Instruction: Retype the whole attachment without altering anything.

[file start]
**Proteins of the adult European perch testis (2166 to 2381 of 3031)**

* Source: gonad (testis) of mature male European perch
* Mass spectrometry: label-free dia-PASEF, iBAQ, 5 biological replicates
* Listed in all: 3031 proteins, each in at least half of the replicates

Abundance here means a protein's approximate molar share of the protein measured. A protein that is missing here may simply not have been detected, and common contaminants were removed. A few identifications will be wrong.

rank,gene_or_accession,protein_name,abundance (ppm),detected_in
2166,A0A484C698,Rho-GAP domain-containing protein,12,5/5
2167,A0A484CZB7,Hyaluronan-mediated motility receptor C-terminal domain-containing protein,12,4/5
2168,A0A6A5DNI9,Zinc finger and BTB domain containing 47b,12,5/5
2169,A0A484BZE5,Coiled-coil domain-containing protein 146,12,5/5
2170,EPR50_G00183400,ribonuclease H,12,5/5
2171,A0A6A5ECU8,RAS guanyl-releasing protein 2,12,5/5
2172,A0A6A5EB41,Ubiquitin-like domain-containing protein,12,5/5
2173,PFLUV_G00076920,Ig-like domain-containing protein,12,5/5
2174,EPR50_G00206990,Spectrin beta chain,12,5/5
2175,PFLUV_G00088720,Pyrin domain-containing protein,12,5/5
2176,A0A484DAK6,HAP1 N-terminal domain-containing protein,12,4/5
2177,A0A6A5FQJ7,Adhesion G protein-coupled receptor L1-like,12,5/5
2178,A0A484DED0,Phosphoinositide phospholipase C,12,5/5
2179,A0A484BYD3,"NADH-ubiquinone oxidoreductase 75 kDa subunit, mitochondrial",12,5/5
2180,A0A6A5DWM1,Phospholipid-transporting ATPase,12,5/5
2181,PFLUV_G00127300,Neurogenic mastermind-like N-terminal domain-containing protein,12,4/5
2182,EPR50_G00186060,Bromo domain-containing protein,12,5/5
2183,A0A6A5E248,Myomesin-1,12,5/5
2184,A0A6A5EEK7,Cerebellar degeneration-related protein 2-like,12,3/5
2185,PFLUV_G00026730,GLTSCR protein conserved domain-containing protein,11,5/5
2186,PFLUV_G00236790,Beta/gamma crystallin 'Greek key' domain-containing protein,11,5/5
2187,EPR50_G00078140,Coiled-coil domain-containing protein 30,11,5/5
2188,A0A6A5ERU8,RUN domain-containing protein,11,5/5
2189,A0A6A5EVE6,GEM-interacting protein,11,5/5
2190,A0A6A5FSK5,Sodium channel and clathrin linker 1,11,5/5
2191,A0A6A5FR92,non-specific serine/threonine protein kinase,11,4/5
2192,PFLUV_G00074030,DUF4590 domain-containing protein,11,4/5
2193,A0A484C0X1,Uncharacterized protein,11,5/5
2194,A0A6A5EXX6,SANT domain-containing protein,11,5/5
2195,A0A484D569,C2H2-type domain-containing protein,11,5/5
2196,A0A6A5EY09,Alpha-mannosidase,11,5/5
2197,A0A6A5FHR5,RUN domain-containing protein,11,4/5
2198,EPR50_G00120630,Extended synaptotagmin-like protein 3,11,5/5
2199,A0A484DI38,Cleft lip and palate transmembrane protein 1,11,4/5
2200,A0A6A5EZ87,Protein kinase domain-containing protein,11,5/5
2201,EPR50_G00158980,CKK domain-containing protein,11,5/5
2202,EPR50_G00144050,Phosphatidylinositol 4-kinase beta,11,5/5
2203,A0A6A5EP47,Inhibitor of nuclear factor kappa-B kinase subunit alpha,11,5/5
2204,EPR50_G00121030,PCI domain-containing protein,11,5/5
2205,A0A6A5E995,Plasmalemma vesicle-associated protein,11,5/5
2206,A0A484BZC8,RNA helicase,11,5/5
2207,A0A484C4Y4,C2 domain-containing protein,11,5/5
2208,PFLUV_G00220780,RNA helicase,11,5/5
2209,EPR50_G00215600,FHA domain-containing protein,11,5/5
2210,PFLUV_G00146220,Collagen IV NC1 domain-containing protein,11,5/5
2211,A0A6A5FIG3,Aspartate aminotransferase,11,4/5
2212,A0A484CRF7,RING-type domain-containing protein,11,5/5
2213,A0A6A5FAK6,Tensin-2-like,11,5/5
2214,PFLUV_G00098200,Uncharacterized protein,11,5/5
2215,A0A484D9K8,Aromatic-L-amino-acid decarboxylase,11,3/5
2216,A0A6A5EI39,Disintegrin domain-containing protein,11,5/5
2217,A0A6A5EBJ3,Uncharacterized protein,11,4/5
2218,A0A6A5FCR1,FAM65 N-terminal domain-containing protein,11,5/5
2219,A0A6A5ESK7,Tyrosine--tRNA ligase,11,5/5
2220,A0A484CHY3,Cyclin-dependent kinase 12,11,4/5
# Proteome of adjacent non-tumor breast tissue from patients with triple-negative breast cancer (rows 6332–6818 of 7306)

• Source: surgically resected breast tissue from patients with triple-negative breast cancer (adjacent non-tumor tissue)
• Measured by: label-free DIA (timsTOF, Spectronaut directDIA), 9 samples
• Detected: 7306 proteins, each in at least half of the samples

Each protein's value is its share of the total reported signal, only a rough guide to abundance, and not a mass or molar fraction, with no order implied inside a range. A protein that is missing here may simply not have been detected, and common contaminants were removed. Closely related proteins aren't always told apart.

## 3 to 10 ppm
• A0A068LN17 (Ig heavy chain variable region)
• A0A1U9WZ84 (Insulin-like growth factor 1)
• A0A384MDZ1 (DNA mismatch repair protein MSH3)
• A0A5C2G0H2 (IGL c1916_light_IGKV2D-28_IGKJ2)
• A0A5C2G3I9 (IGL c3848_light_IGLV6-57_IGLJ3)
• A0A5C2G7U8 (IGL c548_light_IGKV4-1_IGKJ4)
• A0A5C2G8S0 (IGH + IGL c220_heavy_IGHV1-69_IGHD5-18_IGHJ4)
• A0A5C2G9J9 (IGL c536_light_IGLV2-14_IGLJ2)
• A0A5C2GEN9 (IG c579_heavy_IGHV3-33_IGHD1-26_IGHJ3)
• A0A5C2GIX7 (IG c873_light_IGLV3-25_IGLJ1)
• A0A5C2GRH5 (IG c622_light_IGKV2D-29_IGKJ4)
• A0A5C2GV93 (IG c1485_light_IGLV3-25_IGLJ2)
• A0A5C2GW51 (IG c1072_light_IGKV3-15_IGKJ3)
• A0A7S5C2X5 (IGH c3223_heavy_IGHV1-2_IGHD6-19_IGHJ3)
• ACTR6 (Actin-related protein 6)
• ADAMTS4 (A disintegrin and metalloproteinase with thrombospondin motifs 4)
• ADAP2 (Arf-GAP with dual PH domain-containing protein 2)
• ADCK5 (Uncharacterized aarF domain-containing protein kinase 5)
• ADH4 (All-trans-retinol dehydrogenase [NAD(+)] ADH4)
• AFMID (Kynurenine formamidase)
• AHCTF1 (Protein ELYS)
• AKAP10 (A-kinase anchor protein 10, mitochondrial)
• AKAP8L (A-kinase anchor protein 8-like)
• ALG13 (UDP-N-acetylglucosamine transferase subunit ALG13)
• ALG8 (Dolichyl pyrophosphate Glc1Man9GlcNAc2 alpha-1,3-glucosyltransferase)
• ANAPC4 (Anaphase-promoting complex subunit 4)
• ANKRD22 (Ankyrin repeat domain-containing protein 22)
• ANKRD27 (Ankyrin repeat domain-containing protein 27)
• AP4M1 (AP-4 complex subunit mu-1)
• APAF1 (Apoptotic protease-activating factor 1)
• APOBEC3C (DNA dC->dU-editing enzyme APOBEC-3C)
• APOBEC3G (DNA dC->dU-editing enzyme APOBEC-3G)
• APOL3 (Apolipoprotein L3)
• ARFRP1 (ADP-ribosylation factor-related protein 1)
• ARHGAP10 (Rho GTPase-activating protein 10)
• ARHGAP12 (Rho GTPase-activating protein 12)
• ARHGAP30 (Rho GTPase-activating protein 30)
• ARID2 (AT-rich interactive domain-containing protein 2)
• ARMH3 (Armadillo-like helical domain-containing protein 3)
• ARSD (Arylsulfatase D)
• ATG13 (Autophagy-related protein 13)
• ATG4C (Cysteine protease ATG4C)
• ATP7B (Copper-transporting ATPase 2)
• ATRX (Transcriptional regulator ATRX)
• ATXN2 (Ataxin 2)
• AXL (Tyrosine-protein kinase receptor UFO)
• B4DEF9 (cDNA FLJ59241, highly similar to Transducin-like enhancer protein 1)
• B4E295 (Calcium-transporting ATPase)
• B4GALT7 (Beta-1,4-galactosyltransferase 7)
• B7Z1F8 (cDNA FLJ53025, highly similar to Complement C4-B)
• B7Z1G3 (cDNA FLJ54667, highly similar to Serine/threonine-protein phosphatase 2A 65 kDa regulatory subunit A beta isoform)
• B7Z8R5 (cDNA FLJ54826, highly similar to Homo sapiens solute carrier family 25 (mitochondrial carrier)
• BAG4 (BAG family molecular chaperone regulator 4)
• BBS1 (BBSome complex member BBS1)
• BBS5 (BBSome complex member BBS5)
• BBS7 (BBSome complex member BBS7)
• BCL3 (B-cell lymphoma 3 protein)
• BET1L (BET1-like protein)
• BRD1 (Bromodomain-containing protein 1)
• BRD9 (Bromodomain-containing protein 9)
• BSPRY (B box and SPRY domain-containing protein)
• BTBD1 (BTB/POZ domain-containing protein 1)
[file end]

**Proteins of the adult European perch testis (2166 to 2381 of 3031)**

* Source: gonad (testis) of mature male European perch
* Mass spectrometry: label-free dia-PASEF, iBAQ, 5 biological replicates
* Listed in all: 3031 proteins, each in at least half of the replicates

Abundance here means a protein's approximate molar share of the protein measured. A protein that is missing here may simply not have been detected, and common contaminants were removed. A few identifications will be wrong.

rank,gene_or_accession,protein_name,abundance (ppm),detected_in
2166,A0A484C698,Rho-GAP domain-containing protein,12,5/5
2167,A0A484CZB7,Hyaluronan-mediated motility receptor C-terminal domain-containing protein,12,4/5
2168,A0A6A5DNI9,Zinc finger and BTB domain containing 47b,12,5/5
2169,A0A484BZE5,Coiled-coil domain-containing protein 146,12,5/5
2170,EPR50_G00183400,ribonuclease H,12,5/5
2171,A0A6A5ECU8,RAS guanyl-releasing protein 2,12,5/5
2172,A0A6A5EB41,Ubiquitin-like domain-containing protein,12,5/5
2173,PFLUV_G00076920,Ig-like domain-containing protein,12,5/5
2174,EPR50_G00206990,Spectrin beta chain,12,5/5
2175,PFLUV_G00088720,Pyrin domain-containing protein,12,5/5
2176,A0A484DAK6,HAP1 N-terminal domain-containing protein,12,4/5
2177,A0A6A5FQJ7,Adhesion G protein-coupled receptor L1-like,12,5/5
2178,A0A484DED0,Phosphoinositide phospholipase C,12,5/5
2179,A0A484BYD3,"NADH-ubiquinone oxidoreductase 75 kDa subunit, mitochondrial",12,5/5
2180,A0A6A5DWM1,Phospholipid-transporting ATPase,12,5/5
2181,PFLUV_G00127300,Neurogenic mastermind-like N-terminal domain-containing protein,12,4/5
2182,EPR50_G00186060,Bromo domain-containing protein,12,5/5
2183,A0A6A5E248,Myomesin-1,12,5/5
2184,A0A6A5EEK7,Cerebellar degeneration-related protein 2-like,12,3/5
2185,PFLUV_G00026730,GLTSCR protein conserved domain-containing protein,11,5/5
2186,PFLUV_G00236790,Beta/gamma crystallin 'Greek key' domain-containing protein,11,5/5
2187,EPR50_G00078140,Coiled-coil domain-containing protein 30,11,5/5
2188,A0A6A5ERU8,RUN domain-containing protein,11,5/5
2189,A0A6A5EVE6,GEM-interacting protein,11,5/5
2190,A0A6A5FSK5,Sodium channel and clathrin linker 1,11,5/5
2191,A0A6A5FR92,non-specific serine/threonine protein kinase,11,4/5
2192,PFLUV_G00074030,DUF4590 domain-containing protein,11,4/5
2193,A0A484C0X1,Uncharacterized protein,11,5/5
2194,A0A6A5EXX6,SANT domain-containing protein,11,5/5
2195,A0A484D569,C2H2-type domain-containing protein,11,5/5
2196,A0A6A5EY09,Alpha-mannosidase,11,5/5
2197,A0A6A5FHR5,RUN domain-containing protein,11,4/5
2198,EPR50_G00120630,Extended synaptotagmin-like protein 3,11,5/5
2199,A0A484DI38,Cleft lip and palate transmembrane protein 1,11,4/5
2200,A0A6A5EZ87,Protein kinase domain-containing protein,11,5/5
2201,EPR50_G00158980,CKK domain-containing protein,11,5/5
2202,EPR50_G00144050,Phosphatidylinositol 4-kinase beta,11,5/5
2203,A0A6A5EP47,Inhibitor of nuclear factor kappa-B kinase subunit alpha,11,5/5
2204,EPR50_G00121030,PCI domain-containing protein,11,5/5
2205,A0A6A5E995,Plasmalemma vesicle-associated protein,11,5/5
2206,A0A484BZC8,RNA helicase,11,5/5
2207,A0A484C4Y4,C2 domain-containing protein,11,5/5
2208,PFLUV_G00220780,RNA helicase,11,5/5
2209,EPR50_G00215600,FHA domain-containing protein,11,5/5
2210,PFLUV_G00146220,Collagen IV NC1 domain-containing protein,11,5/5
2211,A0A6A5FIG3,Aspartate aminotransferase,11,4/5
2212,A0A484CRF7,RING-type domain-containing protein,11,5/5
2213,A0A6A5FAK6,Tensin-2-like,11,5/5
2214,PFLUV_G00098200,Uncharacterized protein,11,5/5
2215,A0A484D9K8,Aromatic-L-amino-acid decarboxylase,11,3/5
2216,A0A6A5EI39,Disintegrin domain-containing protein,11,5/5
2217,A0A6A5EBJ3,Uncharacterized protein,11,4/5
2218,A0A6A5FCR1,FAM65 N-terminal domain-containing protein,11,5/5
2219,A0A6A5ESK7,Tyrosine--tRNA ligase,11,5/5
2220,A0A484CHY3,Cyclin-dependent kinase 12,11,4/5
# Proteome of adjacent non-tumor breast tissue from patients with triple-negative breast cancer (rows 6332–6818 of 7306)

• Source: surgically resected breast tissue from patients with triple-negative breast cancer (adjacent non-tumor tissue)
• Measured by: label-free DIA (timsTOF, Spectronaut directDIA), 9 samples
• Detected: 7306 proteins, each in at least half of the samples

Each protein's value is its share of the total reported signal, only a rough guide to abundance, and not a mass or molar fraction, with no order implied inside a range. A protein that is missing here may simply not have been detected, and common contaminants were removed. Closely related proteins aren't always told apart.

## 3 to 10 ppm
• A0A068LN17 (Ig heavy chain variable region)
• A0A1U9WZ84 (Insulin-like growth factor 1)
• A0A384MDZ1 (DNA mismatch repair protein MSH3)
• A0A5C2G0H2 (IGL c1916_light_IGKV2D-28_IGKJ2)
• A0A5C2G3I9 (IGL c3848_light_IGLV6-57_IGLJ3)
• A0A5C2G7U8 (IGL c548_light_IGKV4-1_IGKJ4)
• A0A5C2G8S0 (IGH + IGL c220_heavy_IGHV1-69_IGHD5-18_IGHJ4)
• A0A5C2G9J9 (IGL c536_light_IGLV2-14_IGLJ2)
• A0A5C2GEN9 (IG c579_heavy_IGHV3-33_IGHD1-26_IGHJ3)
• A0A5C2GIX7 (IG c873_light_IGLV3-25_IGLJ1)
• A0A5C2GRH5 (IG c622_light_IGKV2D-29_IGKJ4)
• A0A5C2GV93 (IG c1485_light_IGLV3-25_IGLJ2)
• A0A5C2GW51 (IG c1072_light_IGKV3-15_IGKJ3)
• A0A7S5C2X5 (IGH c3223_heavy_IGHV1-2_IGHD6-19_IGHJ3)
• ACTR6 (Actin-related protein 6)
• ADAMTS4 (A disintegrin and metalloproteinase with thrombospondin motifs 4)
• ADAP2 (Arf-GAP with dual PH domain-containing protein 2)
• ADCK5 (Uncharacterized aarF domain-containing protein kinase 5)
• ADH4 (All-trans-retinol dehydrogenase [NAD(+)] ADH4)
• AFMID (Kynurenine formamidase)
• AHCTF1 (Protein ELYS)
• AKAP10 (A-kinase anchor protein 10, mitochondrial)
• AKAP8L (A-kinase anchor protein 8-like)
• ALG13 (UDP-N-acetylglucosamine transferase subunit ALG13)
• ALG8 (Dolichyl pyrophosphate Glc1Man9GlcNAc2 alpha-1,3-glucosyltransferase)
• ANAPC4 (Anaphase-promoting complex subunit 4)
• ANKRD22 (Ankyrin repeat domain-containing protein 22)
• ANKRD27 (Ankyrin repeat domain-containing protein 27)
• AP4M1 (AP-4 complex subunit mu-1)
• APAF1 (Apoptotic protease-activating factor 1)
• APOBEC3C (DNA dC->dU-editing enzyme APOBEC-3C)
• APOBEC3G (DNA dC->dU-editing enzyme APOBEC-3G)
• APOL3 (Apolipoprotein L3)
• ARFRP1 (ADP-ribosylation factor-related protein 1)
• ARHGAP10 (Rho GTPase-activating protein 10)
• ARHGAP12 (Rho GTPase-activating protein 12)
• ARHGAP30 (Rho GTPase-activating protein 30)
• ARID2 (AT-rich interactive domain-containing protein 2)
• ARMH3 (Armadillo-like helical domain-containing protein 3)
• ARSD (Arylsulfatase D)
• ATG13 (Autophagy-related protein 13)
• ATG4C (Cysteine protease ATG4C)
• ATP7B (Copper-transporting ATPase 2)
• ATRX (Transcriptional regulator ATRX)
• ATXN2 (Ataxin 2)
• AXL (Tyrosine-protein kinase receptor UFO)
• B4DEF9 (cDNA FLJ59241, highly similar to Transducin-like enhancer protein 1)
• B4E295 (Calcium-transporting ATPase)
• B4GALT7 (Beta-1,4-galactosyltransferase 7)
• B7Z1F8 (cDNA FLJ53025, highly similar to Complement C4-B)
• B7Z1G3 (cDNA FLJ54667, highly similar to Serine/threonine-protein phosphatase 2A 65 kDa regulatory subunit A beta isoform)
• B7Z8R5 (cDNA FLJ54826, highly similar to Homo sapiens solute carrier family 25 (mitochondrial carrier)
• BAG4 (BAG family molecular chaperone regulator 4)
• BBS1 (BBSome complex member BBS1)
• BBS5 (BBSome complex member BBS5)
• BBS7 (BBSome complex member BBS7)
• BCL3 (B-cell lymphoma 3 protein)
• BET1L (BET1-like protein)
• BRD1 (Bromodomain-containing protein 1)
• BRD9 (Bromodomain-containing protein 9)
• BSPRY (B box and SPRY domain-containing protein)
• BTBD1 (BTB/POZ domain-containing protein 1)